Chemical energy carriers are easy to store and transport using existing infrastructure. They alone can provide the required energy density in numerous applications.
In chemical energy carriers, energy is stored in the form of chemical bonds. The compounds can be either liquid or gaseous. When needed, the energy can be released again through chemical reactions.
A key advantage of chemical energy carriers is their high energy density: it has a decisive influence on the range that can be achieved when there is limited space for tanks in mobile devices and vehicles. This high energy density is of outstanding importance, for example, in the transportation of goods on the high seas, where thousands of nautical miles must be covered at a stretch. Direct electrification, which is a possibility for individual transport on land, therefore only works to a limited extent for shipping, for example in coastal applications such as ferries. However, supertankers or container giants are unlikely to ever sail the seas on battery power alone; the payload of the ships would largely be consumed by the necessary battery size. What is needed here is a greater energy density, such as can be provided by chemical energy sources.
In addition, the use of chemical energy sources has long been established and practiced, and the necessary infrastructure is in place. Crude oil, for example, is usually transported by ship or pipeline from the extraction sites to refineries. The products manufactured there, such as gasoline and diesel, are then in turn transported by ship or pipeline, rail, or tanker truck to distribution points and finally to the end consumer. Gas is usually distributed via corresponding pipelines. In other words, the infrastructure for storing, transporting, and distributing chemical energy sources is very well developed. If technologies are evaluated on the basis of a life cycle analysis, the existence of the infrastructure is an invaluable advantage of chemical energy sources, because there is no need for energy- and resource-intensive new construction. However, as far as the greenhouse gas balance is concerned, chemical energy sources have many disadvantages. Thanks to the infrastructure already in place, however, chemical energy sources of fossil origin could quickly be replaced by CO2-neutral alternatives. Our next mission will show how this can be done.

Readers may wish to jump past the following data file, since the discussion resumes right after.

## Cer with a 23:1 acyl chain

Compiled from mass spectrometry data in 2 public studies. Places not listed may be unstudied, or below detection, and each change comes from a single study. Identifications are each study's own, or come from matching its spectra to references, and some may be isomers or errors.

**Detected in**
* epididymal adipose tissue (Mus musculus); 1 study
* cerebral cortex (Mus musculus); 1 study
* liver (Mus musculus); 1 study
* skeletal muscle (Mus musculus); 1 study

More information on the topic here (Frontier economics study)